National People's Congress chairman Wu Bangguo and other mainland law experts are not attempting to set up a new framework for discussion on Hong Kong's political advancement, Chief Executive Donald Tsang Yam-kuen said Thursday. Wu, he said, was merely pointing out the rationale behind the Basic Law.
But former chief secretary Anson Chan Fang On-sang, a former colleague of Tsang, was worried by Wu's comments Wednesday.
Tsang, who was rounding off an official tour of Tianjin, was pressed by journalists to respond to the comments by the NPC chairman at a Basic Law seminar in Beijing, in which the second- ranked Politburo state leader bluntly noted that the territory has only as much power as the central government authorizes.
The remarks sent shock waves through political parties and pundits alike that Beijing may be taking a tougher line in the continuing row over the democratic development of the SAR.
"The issues concerning residual powers and the separation of powers have already been discussed at the Joint Declaration discussions more than 10 years ago. China owns our sovereignty and our autonomy is granted by the central government, as clearly stated in the Basic Law. I don't think these should be matters of discussion nowadays," Tsang said.
He stressed the Judiciary in Hong Kong has always been independent and effective.
"The independence [of the Judiciary] has been apparent in the 10 years since the handover and is to continue in the future, and I believe there is no reason for the public to worry," he said, adding that both the central and Hong Kong governments have always abided by the laws.
The chief executive also reiterated that various sectors of Hong Kong must be willing to compromise and accommodate to reach the final goal of achieving universal suffrage.
After spending the day visiting the northeastern city, including stops at Tianjin Port where he was accompanied by Tianjin mayor Dai Xianglong, Tsang will continue his study tour in the Hunan city of Changsha today before returning to Hong Kong.
However, Chan said she was personally worried about the stern comments made by Wu, who emphasized that, with an executive-led government, Hong Kong should not blindly follow US or British models. "The separation of three powers is greatly effective in checking and monitoring each other, and is also the guiding principle behind the idea of `one country, two systems' and our high degree of autonomy," Chan said after attending an inauguration ceremony for the Professional Commons, a 50-strong pan-democratic group chaired by Civic Party vice chairman Albert Lai Kwong-tak, which is concerned with issues such as achieving full democracy in 2012.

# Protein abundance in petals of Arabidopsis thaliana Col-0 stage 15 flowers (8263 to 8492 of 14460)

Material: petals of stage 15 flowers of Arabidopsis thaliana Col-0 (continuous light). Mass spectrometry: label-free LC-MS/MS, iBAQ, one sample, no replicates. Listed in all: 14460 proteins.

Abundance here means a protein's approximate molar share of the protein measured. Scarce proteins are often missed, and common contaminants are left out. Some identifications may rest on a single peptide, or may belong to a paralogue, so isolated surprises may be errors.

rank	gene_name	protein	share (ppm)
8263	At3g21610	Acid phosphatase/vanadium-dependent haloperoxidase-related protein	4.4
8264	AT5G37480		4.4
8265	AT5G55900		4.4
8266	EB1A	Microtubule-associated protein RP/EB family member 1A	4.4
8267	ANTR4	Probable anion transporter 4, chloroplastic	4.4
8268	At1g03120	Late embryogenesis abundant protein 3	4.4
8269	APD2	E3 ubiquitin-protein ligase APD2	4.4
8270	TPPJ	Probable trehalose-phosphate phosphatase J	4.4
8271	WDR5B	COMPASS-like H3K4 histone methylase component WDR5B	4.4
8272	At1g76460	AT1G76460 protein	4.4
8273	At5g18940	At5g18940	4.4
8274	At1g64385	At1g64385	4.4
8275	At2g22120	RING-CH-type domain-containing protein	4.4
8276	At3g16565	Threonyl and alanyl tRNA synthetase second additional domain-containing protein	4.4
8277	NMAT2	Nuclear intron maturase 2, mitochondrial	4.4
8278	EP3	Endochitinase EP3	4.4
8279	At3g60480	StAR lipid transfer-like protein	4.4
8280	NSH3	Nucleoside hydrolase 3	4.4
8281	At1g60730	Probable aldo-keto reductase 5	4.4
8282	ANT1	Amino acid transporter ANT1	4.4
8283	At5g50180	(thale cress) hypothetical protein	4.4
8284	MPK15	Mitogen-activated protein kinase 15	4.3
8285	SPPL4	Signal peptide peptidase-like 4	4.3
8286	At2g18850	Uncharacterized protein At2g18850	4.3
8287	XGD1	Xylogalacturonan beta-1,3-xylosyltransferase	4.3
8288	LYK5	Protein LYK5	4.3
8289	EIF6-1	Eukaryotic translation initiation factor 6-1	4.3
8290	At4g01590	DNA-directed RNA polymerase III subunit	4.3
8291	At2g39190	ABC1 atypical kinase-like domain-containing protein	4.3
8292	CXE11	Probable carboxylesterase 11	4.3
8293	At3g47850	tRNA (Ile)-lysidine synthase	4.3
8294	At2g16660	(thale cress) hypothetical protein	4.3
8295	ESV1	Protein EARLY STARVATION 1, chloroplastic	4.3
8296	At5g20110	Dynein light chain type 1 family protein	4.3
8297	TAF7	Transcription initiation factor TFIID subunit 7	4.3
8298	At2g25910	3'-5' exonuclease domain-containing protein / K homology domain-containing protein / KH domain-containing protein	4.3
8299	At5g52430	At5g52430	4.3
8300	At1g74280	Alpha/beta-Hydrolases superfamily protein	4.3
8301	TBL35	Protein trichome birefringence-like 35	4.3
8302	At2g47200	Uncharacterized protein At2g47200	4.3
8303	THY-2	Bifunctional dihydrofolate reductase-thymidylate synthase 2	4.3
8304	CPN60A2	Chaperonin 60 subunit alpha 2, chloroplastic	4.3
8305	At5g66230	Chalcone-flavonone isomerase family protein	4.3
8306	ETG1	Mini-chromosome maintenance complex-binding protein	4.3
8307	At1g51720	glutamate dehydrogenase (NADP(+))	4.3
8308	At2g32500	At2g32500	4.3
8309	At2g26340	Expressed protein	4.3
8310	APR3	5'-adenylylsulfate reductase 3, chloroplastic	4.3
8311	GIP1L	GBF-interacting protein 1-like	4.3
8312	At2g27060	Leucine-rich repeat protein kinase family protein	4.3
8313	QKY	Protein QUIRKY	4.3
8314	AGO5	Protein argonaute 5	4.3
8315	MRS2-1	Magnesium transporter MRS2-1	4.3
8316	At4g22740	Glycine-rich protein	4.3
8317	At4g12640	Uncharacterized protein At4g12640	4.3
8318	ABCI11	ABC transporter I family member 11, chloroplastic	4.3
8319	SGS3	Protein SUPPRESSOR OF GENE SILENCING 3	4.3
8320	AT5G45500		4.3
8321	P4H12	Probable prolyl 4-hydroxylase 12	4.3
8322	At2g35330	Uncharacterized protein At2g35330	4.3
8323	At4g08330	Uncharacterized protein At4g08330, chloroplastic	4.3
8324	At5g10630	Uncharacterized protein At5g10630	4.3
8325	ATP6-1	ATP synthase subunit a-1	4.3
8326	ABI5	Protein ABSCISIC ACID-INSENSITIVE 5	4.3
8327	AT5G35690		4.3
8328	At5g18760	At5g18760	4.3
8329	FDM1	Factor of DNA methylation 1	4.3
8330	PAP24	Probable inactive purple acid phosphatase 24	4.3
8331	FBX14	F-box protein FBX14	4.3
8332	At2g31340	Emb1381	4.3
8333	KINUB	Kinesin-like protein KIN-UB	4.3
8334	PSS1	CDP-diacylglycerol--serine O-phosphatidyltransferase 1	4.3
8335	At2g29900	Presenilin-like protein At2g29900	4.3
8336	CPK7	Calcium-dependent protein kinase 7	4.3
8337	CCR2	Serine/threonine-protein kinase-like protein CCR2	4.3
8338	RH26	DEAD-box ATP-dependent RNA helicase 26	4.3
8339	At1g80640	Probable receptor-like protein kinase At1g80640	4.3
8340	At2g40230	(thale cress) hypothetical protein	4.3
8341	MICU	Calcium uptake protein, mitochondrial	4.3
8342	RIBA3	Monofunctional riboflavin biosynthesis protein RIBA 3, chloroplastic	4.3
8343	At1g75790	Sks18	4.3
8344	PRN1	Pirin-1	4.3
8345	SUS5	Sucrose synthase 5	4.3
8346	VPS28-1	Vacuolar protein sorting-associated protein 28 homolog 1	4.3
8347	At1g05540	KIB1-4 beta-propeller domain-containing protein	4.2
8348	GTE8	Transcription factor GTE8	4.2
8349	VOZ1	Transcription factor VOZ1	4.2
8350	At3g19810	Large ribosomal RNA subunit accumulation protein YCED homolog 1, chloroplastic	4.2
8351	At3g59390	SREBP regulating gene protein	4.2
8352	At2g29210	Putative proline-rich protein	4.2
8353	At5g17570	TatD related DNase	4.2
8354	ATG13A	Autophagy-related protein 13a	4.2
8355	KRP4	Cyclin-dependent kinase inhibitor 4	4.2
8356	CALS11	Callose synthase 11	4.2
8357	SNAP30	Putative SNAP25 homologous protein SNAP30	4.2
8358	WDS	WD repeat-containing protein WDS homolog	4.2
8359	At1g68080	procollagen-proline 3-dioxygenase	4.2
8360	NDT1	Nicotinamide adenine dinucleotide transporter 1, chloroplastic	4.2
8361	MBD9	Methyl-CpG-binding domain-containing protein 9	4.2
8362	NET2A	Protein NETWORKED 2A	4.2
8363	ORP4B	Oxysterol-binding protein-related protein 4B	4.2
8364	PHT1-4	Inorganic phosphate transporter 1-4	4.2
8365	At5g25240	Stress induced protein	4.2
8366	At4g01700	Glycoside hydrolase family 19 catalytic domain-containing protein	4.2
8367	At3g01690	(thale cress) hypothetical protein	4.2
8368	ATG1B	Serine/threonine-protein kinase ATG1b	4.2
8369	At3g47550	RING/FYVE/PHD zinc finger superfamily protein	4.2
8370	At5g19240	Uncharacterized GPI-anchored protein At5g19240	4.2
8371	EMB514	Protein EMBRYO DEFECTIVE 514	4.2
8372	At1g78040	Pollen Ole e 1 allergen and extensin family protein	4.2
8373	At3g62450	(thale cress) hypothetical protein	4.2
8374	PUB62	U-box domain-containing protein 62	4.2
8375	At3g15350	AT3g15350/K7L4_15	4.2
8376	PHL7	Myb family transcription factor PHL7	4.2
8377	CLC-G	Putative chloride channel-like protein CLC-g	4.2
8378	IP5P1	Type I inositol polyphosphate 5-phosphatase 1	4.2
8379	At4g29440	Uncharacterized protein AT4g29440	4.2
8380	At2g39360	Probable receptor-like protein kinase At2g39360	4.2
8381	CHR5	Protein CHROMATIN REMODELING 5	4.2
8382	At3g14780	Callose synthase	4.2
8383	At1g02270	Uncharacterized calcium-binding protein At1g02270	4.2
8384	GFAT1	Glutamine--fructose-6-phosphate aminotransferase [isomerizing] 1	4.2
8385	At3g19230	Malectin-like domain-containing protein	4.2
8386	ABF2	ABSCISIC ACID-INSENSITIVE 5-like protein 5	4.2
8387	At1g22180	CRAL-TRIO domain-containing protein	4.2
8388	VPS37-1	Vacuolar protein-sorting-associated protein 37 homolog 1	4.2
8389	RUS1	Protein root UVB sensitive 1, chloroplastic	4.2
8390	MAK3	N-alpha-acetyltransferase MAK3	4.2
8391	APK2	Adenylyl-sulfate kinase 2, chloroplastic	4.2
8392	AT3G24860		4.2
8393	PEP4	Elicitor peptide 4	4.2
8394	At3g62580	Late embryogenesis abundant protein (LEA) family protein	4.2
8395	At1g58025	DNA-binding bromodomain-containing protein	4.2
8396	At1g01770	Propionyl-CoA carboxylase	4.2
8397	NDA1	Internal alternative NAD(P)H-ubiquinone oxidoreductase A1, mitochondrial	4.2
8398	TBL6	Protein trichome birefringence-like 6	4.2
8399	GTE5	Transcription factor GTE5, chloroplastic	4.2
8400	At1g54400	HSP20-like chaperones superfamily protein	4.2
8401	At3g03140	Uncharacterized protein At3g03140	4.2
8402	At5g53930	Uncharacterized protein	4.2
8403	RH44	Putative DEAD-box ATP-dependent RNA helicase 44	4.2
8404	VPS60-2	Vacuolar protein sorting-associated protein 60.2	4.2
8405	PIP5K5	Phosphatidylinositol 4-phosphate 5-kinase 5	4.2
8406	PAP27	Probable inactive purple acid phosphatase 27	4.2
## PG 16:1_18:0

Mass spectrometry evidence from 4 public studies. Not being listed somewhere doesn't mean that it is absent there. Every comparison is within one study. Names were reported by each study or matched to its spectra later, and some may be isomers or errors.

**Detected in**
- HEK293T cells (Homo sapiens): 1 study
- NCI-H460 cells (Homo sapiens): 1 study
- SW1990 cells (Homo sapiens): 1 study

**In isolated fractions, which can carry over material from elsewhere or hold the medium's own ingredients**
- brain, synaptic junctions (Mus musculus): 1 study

"I think both the central and the SAR governments should clarify soon whether the Judiciary is independent from government interference," Chan said.
She feared overseas investment sentiment and Hong Kong's role as an international financial center would otherwise be affected, once people's confidence in the implementation of "one country, two systems" was shaken.
She expressed hope the green paper on political reform, to be issued by Tsang later this month, would reflect the mainstream views of local people, while giving a clear roadmap and timetable for universal suffrage.
Chan also maintained her belief that Hong Kong people were not trying to challenge the fact that the territory's high degree of autonomy is granted by Beijing.
She went on to pledge her participation in the annual July 1 march.
"While marching would be part of the handover celebrations, I also want to take the opportunity to express the aspirations for full democracy with the masses," she said.
Civic Party legislator Ronny Tong Ka-wah hinted a higher turnout in the march this year is probable due to Wu's comments. "The 10th anniversary of the handover is an appropriate time for the masses to reflect their views [on universal suffrage] ... on the NPC chairman talking, at such a sensitive time, about basic human rights, autonomy and political reform, topics which are very sensitive here. I think people can consider for themselves the sort of impact the comments would have on the turnout," he said.
But Tam Yiu-chung, vice chairman of the Democratic Alliance for the Betterment and Progress of Hong Kong, did not think that what chairman Wu said was provocative. "[Wu] was just reiterating the key points and spirit of the Basic Law. For example, for him to say Hong Kong has as much power as Beijing allows it, that's a fact."
Tam stressed Wu's comments should not be linked with the number of marchers July 1, saying the two were separate issues.
Tsang, meanwhile, again declined to spell out the lineup of his new Cabinet, stressing it will be appointed by the central government after he has submitted his nominations.
The Standard revealed exclusively last week that Financial Secretary Henry Tang Ying-yen will become chief secretary for administration come July 1, while Chief Executive's Office director John Tsang Chun-wah will fill Tang's seat.